As I wrote in my last post, I started writing again after a 10 month drought. I returned to poetry slowly.
I found myself reading it again sometimes. A poem here or there. Then a handful from a literary journal. Then every poem in a literary journal. Then a collection.
Around the time I started going through all of the poems in a literary journal, I found myself skimming words that rose to the top, and once I had words, the poems were already half-formed.
The first official one I wrote was one taken from a model.
Pick any poem. Use its line breaks, form, etc. as a model, and start rewriting it. Change every word possible, but try to follow the “template” of the original. It’s okay if the framing is similar because, more than likely, this will just be an inspiration for a poem; it will be a little too clunky to be the final.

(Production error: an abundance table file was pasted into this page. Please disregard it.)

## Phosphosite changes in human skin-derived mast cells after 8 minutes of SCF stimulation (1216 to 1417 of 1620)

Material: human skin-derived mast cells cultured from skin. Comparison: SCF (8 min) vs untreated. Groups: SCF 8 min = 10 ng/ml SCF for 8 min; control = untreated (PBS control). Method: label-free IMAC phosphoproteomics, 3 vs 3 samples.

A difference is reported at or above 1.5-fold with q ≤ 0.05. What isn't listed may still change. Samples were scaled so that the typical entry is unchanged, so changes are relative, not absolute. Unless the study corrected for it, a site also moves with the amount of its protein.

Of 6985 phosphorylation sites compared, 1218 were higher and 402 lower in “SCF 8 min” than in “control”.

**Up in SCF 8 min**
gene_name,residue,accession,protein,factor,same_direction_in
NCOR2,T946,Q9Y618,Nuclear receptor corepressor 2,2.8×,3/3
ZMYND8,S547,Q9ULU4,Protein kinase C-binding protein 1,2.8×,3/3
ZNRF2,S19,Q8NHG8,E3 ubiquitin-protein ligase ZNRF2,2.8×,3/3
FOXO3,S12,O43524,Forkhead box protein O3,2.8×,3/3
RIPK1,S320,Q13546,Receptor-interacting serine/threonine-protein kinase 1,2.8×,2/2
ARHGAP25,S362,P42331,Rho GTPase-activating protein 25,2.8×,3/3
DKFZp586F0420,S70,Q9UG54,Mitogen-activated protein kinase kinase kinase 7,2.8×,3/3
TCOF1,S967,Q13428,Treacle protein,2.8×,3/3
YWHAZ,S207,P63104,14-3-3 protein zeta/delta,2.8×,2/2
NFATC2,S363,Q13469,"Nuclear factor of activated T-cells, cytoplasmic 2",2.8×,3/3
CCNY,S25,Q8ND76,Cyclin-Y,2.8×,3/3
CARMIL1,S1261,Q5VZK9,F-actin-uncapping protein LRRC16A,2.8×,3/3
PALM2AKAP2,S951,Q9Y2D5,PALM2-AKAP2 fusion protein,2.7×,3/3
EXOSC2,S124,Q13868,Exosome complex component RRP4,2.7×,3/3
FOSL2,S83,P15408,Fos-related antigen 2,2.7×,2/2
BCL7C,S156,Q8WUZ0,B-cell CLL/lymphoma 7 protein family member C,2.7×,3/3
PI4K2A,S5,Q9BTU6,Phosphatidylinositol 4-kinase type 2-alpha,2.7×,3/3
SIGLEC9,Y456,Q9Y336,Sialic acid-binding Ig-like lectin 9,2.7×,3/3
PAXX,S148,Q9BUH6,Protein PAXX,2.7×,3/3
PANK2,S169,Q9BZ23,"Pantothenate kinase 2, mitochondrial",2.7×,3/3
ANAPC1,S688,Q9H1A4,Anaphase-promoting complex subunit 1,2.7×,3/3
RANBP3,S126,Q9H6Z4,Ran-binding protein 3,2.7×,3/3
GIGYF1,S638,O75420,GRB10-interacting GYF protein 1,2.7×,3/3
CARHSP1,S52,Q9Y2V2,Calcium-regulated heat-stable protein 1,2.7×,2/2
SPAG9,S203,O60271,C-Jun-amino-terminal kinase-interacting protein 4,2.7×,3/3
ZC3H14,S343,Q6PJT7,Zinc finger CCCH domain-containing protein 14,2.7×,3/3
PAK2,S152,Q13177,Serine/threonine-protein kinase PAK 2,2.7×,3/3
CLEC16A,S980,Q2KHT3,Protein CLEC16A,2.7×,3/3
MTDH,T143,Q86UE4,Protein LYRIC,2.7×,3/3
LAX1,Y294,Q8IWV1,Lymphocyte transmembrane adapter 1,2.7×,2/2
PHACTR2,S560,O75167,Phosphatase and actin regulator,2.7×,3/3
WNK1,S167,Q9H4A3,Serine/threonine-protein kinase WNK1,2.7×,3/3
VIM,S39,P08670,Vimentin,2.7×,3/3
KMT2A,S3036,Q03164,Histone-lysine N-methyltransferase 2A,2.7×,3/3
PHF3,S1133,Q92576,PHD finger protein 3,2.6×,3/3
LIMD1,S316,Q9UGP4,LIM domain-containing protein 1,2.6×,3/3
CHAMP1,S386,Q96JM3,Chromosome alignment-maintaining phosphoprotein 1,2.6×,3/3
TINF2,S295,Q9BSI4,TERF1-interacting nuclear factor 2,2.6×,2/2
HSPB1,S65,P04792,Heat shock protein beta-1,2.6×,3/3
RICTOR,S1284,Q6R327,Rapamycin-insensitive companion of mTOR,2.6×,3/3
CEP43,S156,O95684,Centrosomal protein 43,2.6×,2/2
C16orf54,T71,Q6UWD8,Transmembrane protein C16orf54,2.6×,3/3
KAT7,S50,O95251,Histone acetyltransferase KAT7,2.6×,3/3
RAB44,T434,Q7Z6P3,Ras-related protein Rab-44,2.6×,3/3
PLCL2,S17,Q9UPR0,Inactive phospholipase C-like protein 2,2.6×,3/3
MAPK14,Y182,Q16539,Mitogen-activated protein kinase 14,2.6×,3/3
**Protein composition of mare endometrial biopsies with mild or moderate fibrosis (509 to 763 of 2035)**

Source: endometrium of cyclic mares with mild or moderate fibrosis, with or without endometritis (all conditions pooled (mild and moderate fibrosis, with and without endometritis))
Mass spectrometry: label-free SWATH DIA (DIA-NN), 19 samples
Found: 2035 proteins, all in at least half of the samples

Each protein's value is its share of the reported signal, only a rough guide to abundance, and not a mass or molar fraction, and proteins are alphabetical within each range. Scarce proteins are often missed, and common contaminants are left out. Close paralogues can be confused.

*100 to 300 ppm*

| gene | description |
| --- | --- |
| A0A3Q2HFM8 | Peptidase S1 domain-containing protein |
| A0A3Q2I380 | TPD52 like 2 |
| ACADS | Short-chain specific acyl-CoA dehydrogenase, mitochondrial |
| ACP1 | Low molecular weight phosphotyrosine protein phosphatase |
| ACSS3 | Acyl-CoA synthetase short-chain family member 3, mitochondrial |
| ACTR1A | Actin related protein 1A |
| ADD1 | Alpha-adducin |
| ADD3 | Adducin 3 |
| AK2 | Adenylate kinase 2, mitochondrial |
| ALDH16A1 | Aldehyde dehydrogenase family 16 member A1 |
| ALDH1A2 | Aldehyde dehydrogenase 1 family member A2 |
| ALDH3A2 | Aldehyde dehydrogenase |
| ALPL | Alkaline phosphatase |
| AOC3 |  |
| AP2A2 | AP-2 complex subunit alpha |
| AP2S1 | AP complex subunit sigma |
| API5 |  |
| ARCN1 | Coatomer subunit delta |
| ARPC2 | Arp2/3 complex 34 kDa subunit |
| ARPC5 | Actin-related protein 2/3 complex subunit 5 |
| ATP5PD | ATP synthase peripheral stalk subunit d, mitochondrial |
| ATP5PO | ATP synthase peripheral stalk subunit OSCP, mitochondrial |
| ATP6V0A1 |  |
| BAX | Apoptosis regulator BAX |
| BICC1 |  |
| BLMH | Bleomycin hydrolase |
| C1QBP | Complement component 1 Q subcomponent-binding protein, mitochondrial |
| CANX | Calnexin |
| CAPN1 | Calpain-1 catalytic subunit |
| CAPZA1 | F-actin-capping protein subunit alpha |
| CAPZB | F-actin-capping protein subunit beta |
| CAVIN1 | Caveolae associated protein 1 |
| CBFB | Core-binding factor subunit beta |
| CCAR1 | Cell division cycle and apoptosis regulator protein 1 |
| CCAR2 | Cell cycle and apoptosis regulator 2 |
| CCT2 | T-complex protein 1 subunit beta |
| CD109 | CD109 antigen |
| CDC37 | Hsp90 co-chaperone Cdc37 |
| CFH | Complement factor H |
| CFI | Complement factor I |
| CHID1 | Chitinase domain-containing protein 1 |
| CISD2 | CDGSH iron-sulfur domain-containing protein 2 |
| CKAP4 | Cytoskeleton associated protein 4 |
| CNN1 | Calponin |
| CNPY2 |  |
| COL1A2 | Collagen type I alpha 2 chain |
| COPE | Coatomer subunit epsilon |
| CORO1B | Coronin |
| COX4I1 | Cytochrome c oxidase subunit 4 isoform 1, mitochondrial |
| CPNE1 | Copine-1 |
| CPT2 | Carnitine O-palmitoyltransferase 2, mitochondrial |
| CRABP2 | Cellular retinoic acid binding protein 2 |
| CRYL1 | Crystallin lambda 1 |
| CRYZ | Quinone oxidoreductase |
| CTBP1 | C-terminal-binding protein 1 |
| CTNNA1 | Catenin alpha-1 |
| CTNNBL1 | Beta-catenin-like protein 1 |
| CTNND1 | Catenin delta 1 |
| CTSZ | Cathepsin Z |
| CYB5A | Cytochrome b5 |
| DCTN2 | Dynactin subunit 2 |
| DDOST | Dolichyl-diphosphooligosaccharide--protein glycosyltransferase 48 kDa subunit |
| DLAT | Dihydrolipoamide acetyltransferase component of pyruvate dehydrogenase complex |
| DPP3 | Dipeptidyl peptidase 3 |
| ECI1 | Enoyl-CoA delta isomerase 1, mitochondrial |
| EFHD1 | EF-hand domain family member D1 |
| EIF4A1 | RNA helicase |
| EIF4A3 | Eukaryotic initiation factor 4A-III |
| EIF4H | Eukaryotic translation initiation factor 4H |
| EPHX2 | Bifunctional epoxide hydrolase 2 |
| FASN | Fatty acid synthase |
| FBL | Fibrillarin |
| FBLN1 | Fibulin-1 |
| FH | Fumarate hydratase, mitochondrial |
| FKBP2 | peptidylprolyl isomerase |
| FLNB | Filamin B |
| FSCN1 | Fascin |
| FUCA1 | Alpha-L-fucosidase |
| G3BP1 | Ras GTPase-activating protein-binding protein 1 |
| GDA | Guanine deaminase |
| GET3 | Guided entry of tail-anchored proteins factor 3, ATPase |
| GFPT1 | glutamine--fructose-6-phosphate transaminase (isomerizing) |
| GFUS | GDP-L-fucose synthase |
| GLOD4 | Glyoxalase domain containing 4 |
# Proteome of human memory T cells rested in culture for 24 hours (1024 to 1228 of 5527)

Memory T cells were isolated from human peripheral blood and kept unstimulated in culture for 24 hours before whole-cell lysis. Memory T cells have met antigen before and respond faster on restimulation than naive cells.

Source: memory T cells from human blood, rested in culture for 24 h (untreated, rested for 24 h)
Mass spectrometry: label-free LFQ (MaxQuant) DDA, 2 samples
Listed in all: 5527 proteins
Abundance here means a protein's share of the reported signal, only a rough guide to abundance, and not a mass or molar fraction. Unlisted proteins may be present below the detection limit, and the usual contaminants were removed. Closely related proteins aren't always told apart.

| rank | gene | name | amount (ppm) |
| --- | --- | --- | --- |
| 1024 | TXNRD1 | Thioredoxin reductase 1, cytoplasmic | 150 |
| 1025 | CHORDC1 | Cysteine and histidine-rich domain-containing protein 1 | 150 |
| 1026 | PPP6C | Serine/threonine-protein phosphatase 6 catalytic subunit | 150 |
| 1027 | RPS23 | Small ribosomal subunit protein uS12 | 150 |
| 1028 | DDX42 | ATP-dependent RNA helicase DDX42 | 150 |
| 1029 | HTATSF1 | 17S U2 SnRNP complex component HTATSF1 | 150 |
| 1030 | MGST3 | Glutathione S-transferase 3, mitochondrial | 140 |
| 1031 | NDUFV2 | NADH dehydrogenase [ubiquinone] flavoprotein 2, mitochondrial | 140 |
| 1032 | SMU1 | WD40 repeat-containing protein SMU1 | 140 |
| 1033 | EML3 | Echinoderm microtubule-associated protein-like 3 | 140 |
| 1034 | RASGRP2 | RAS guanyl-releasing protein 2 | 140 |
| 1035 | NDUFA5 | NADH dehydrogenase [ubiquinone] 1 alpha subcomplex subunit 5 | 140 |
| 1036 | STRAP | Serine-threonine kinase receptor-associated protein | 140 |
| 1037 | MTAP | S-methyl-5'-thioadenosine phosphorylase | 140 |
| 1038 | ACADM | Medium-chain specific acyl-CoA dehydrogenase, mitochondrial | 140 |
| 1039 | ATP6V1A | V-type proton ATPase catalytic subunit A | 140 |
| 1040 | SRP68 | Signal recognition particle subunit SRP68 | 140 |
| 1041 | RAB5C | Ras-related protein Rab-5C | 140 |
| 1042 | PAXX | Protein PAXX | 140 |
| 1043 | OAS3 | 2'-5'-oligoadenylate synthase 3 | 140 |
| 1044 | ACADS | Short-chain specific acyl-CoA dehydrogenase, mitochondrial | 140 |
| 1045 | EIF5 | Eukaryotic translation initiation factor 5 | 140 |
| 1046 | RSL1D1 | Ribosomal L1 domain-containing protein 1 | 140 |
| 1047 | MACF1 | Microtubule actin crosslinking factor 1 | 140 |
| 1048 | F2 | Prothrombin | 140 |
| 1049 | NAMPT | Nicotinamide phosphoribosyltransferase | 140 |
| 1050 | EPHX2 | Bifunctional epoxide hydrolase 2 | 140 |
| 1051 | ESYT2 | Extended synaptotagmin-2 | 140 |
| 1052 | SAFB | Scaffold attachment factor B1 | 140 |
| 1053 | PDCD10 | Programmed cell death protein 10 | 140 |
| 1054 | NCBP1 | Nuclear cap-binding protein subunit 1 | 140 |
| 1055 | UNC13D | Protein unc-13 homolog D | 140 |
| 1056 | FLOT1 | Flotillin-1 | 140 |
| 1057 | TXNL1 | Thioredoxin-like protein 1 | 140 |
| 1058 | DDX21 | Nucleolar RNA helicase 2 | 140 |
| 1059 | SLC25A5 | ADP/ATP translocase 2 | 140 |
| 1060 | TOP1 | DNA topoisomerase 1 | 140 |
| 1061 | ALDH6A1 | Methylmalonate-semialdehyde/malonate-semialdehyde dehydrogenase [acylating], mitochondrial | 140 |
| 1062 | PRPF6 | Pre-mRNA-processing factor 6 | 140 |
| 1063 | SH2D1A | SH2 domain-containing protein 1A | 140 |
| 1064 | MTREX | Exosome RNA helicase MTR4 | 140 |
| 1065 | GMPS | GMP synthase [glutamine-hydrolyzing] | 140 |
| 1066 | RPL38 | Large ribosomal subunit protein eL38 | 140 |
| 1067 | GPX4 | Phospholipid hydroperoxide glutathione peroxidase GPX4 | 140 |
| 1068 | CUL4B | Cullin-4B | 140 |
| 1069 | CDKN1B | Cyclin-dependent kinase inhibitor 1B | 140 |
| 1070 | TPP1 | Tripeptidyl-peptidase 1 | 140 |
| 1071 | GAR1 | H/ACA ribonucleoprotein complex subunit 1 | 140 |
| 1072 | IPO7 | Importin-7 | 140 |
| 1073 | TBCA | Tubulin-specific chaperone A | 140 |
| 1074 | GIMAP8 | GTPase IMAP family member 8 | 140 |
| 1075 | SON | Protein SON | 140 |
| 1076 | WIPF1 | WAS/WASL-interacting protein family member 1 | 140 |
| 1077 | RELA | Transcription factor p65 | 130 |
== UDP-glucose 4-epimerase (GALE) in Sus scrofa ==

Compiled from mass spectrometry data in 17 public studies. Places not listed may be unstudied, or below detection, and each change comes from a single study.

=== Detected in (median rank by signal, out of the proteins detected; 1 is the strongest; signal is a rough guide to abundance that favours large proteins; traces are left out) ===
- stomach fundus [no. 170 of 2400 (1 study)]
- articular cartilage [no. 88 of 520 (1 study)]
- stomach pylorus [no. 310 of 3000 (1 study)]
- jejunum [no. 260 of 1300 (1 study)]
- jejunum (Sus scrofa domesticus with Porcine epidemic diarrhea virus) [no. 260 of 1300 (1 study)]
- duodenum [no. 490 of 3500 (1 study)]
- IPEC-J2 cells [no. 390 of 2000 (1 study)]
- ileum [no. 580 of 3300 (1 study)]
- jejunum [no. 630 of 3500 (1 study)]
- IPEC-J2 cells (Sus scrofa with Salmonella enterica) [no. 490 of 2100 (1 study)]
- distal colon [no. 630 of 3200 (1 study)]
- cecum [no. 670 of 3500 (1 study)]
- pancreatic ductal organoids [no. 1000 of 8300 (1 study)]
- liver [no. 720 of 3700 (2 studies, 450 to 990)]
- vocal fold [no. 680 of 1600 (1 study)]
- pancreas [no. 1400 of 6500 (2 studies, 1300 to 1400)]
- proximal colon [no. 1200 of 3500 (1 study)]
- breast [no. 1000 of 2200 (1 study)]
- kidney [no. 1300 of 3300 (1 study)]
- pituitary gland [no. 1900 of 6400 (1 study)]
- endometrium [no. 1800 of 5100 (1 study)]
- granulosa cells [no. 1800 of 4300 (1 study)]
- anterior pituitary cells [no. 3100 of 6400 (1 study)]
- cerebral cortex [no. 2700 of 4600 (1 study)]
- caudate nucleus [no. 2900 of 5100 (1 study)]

“Your belly becomes a coffin. Watch
its swells rise like sheets
over a phantom haunting your sleep.”
I’ve never lost a baby, never even been pregnant, but I spent the whole process of writing this poem crying. It reminded me of a quote from Robert Frost: “No tears in the writer, no tears in the reader.”
I felt so inspired about the act of writing again that I immediately turned around and submitted this and a couple other new poems to some reach-for-the-stars journals like The Kenyon Review and The New Yorker. It felt like a wild and impulsive decision since these poems feel very fragile and untested, but it felt good to shove them into the light and maybe even try to give them wings. (They have already received some rejection, but I’m still riding the high!)